I also hopped on the boat for an hour, just to check everything over. The solar charging regulator is working, the battery is currently at 13.6 volts. I've left a pound-shop dehumidifier in the cabin to see how it gets on.

I also got some stainless screws from eBay to refit on the bow roller. I might as well do a bit of upgrading while I'm doing them, so the screws will get nyloc nuts so they don't loosen, drop off and end up in the bilges again and they'll also get some bigger washers.

Hopefully I'll get that done this weekend. Or I'll do some sailing. It depends on the weather.

Sunday, 15 February 2015

Waterproofing a Tablet

At Christmas I blogged about getting the Hudl2 tablet.

It's great for doing all kinds of stuff including navigation, viewing AIS info, weather reports, etc. All of that is fine, but like any other electronic device its vulnerable to water ingress. Which is not such a good thing on a boat when you're surrounded by water and it may also be coming from the skies in bucketloads!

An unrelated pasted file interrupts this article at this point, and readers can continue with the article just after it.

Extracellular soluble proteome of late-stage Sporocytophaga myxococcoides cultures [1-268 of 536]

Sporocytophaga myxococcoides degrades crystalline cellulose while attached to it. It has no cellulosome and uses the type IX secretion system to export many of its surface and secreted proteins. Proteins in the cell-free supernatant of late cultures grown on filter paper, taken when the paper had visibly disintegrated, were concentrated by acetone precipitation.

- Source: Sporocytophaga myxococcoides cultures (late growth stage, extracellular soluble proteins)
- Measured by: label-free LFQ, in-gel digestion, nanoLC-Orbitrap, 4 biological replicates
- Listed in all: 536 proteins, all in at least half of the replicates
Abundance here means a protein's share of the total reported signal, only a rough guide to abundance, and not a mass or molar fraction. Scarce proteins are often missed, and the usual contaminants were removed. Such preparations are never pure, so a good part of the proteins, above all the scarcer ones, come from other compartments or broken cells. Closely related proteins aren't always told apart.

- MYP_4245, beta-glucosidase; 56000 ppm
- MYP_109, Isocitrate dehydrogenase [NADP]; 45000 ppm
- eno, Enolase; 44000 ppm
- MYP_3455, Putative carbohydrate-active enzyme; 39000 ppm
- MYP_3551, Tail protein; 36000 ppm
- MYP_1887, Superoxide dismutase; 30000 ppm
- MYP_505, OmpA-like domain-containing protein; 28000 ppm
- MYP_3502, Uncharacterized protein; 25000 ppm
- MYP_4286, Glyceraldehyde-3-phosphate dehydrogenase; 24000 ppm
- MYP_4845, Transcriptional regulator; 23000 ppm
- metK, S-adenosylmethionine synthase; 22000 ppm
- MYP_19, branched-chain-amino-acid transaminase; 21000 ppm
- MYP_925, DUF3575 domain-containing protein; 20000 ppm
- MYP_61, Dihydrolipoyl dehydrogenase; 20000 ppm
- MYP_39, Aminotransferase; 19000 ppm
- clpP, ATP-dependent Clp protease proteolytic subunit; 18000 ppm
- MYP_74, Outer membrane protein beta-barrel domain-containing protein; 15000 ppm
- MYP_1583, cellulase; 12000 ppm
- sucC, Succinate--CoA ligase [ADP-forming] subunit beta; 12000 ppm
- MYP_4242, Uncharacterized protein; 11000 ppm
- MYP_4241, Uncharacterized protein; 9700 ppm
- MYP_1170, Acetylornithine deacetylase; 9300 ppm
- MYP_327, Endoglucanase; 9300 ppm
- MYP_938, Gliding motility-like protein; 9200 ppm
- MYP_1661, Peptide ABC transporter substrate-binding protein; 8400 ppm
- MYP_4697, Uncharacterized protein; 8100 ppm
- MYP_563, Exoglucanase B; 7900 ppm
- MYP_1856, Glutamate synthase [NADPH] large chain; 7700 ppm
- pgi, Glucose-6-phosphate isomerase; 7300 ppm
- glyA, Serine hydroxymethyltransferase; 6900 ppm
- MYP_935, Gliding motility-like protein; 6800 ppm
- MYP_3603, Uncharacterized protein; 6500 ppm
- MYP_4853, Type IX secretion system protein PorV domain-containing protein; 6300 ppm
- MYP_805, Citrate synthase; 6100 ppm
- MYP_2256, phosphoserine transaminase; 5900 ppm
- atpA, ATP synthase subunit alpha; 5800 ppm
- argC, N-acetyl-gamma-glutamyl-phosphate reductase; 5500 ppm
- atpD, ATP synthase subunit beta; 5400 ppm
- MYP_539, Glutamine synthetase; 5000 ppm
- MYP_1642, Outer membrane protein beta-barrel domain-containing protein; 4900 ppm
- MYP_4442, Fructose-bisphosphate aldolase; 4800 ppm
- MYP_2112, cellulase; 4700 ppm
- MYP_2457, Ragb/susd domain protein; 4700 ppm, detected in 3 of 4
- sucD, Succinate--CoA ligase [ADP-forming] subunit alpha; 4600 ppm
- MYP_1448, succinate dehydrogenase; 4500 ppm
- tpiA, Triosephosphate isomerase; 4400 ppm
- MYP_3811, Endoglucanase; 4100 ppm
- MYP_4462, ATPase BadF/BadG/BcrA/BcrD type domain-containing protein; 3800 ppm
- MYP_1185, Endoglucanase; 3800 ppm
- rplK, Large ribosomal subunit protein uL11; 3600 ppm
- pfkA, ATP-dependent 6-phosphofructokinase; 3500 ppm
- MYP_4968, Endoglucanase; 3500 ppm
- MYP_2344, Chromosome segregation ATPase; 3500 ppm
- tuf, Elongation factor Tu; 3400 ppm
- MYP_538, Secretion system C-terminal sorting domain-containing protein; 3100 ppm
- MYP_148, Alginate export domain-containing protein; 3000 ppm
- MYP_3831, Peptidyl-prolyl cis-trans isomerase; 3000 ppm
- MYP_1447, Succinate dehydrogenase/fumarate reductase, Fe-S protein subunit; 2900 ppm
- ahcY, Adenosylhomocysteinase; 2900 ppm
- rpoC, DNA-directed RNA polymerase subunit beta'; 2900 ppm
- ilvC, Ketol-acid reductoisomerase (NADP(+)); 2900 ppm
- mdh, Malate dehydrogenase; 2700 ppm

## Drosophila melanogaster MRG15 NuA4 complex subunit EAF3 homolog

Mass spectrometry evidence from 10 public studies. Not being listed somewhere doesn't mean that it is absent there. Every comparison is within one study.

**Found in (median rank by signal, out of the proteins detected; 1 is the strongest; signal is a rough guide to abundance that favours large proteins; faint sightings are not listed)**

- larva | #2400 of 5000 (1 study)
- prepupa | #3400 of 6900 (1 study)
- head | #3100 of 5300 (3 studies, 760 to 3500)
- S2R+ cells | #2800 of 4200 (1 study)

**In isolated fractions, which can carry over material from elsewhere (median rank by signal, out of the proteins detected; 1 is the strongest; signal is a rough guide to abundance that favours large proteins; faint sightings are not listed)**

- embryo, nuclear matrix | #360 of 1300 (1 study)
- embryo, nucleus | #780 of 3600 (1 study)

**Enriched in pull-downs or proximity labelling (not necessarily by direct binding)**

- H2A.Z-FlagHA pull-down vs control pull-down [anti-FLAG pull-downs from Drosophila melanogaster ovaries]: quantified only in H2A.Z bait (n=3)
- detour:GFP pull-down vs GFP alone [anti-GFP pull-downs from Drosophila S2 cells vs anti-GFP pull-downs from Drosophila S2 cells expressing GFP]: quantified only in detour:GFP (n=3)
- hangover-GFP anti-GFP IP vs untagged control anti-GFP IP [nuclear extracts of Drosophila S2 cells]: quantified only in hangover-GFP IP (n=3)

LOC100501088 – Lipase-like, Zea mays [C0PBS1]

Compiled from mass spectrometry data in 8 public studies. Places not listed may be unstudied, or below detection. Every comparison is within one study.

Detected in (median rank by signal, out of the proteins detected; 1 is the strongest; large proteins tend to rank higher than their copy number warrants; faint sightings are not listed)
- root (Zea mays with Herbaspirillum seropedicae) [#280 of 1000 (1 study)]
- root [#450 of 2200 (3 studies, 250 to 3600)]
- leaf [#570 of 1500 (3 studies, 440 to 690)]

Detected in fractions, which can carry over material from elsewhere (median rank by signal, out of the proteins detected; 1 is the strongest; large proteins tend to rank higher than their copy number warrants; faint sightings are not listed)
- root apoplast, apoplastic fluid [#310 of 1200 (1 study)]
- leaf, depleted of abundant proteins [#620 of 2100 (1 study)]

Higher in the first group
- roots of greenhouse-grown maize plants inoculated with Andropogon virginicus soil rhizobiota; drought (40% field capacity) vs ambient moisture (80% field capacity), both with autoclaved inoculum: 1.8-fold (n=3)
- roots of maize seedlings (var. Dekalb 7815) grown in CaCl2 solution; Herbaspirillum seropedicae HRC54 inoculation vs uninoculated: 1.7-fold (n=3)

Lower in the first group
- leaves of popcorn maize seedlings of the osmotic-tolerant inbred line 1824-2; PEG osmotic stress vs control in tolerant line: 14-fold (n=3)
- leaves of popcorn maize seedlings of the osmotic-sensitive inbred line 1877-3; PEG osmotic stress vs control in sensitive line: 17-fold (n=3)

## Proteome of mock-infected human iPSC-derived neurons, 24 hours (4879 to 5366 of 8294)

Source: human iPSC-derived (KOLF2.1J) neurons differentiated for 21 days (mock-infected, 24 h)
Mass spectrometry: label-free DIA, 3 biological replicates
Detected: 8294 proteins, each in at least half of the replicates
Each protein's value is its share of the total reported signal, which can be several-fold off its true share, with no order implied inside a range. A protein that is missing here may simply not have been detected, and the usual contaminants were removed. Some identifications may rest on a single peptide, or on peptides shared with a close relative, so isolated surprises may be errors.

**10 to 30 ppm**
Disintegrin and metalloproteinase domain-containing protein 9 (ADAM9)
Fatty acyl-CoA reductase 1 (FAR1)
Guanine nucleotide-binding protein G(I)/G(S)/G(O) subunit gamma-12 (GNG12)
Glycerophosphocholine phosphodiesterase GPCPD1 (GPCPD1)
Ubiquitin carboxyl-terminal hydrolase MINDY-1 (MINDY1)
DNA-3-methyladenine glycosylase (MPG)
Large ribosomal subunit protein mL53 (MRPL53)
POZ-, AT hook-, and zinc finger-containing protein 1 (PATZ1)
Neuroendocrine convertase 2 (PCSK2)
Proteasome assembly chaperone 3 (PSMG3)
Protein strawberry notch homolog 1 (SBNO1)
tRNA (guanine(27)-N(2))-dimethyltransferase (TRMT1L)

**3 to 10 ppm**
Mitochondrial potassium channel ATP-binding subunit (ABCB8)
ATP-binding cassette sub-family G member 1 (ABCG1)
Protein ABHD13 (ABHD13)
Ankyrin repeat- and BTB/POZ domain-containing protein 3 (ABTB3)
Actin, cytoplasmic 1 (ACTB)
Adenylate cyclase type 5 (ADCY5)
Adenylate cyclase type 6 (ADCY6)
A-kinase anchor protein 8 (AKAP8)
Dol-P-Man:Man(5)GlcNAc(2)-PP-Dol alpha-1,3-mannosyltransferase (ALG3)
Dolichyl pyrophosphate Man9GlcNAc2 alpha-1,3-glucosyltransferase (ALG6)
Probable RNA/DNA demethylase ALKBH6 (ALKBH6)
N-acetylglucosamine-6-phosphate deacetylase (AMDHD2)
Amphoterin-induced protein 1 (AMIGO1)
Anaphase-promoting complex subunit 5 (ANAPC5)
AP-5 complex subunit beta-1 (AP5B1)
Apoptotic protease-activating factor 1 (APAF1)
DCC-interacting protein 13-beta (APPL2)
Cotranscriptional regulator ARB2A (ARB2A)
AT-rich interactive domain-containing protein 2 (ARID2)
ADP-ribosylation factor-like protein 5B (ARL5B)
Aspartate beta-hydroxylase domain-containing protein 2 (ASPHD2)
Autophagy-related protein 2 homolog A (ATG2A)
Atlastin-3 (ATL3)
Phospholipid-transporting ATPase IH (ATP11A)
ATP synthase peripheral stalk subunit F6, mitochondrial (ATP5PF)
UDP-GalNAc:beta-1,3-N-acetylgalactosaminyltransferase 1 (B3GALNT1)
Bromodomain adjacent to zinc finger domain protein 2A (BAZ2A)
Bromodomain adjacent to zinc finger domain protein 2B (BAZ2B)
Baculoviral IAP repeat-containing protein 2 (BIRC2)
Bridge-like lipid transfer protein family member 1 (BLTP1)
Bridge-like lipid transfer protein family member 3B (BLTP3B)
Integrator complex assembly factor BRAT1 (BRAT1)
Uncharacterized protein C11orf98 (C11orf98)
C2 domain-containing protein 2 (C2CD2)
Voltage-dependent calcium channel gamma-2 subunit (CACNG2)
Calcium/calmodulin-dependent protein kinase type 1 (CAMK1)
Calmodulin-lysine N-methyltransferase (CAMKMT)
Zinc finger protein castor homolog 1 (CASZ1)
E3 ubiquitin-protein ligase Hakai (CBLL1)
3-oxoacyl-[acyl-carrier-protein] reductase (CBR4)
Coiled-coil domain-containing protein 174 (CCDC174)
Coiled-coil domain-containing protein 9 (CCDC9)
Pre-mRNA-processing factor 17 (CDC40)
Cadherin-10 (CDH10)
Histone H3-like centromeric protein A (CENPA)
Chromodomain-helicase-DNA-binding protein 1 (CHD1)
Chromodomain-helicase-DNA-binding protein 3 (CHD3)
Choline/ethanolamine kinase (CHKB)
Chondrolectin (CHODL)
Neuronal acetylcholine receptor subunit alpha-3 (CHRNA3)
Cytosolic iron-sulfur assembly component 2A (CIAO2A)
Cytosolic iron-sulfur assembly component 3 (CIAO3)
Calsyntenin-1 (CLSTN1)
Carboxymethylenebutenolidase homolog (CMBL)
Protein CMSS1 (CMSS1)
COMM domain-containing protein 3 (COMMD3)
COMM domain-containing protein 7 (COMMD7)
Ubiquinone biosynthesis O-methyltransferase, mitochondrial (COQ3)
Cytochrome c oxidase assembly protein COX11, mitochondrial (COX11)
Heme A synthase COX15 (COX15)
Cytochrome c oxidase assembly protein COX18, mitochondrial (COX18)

So? Get a waterproof case for it I hear you say...

But then you have the problem of plugging a charging lead into the thing. A waterproof bag is great but waterproof usually means "anything-else-proof" as well. Which is a problem because when you're running something like a chartplotter app on a tablet, it's using a lot of processing power, as well as using the GPS and maybe the mobile network too. All of which means the tablet's battery life is pretty short when running navigation apps.

But in true Baldrick-esque fashion I had a cunning plan....

Well actually I had a series of cunning plans....

Plan A was to buy a case with a headphone lead for my phone and adapt it for battery charging. I bought a similar case months ago and didn't get time to adapt it, but then along came the Hudl.

Change of plan then. Plan B was buy a case with a waterproof headphone socket for the Hudl. Plan C was to modify a case if I couldn't fine a suitable one.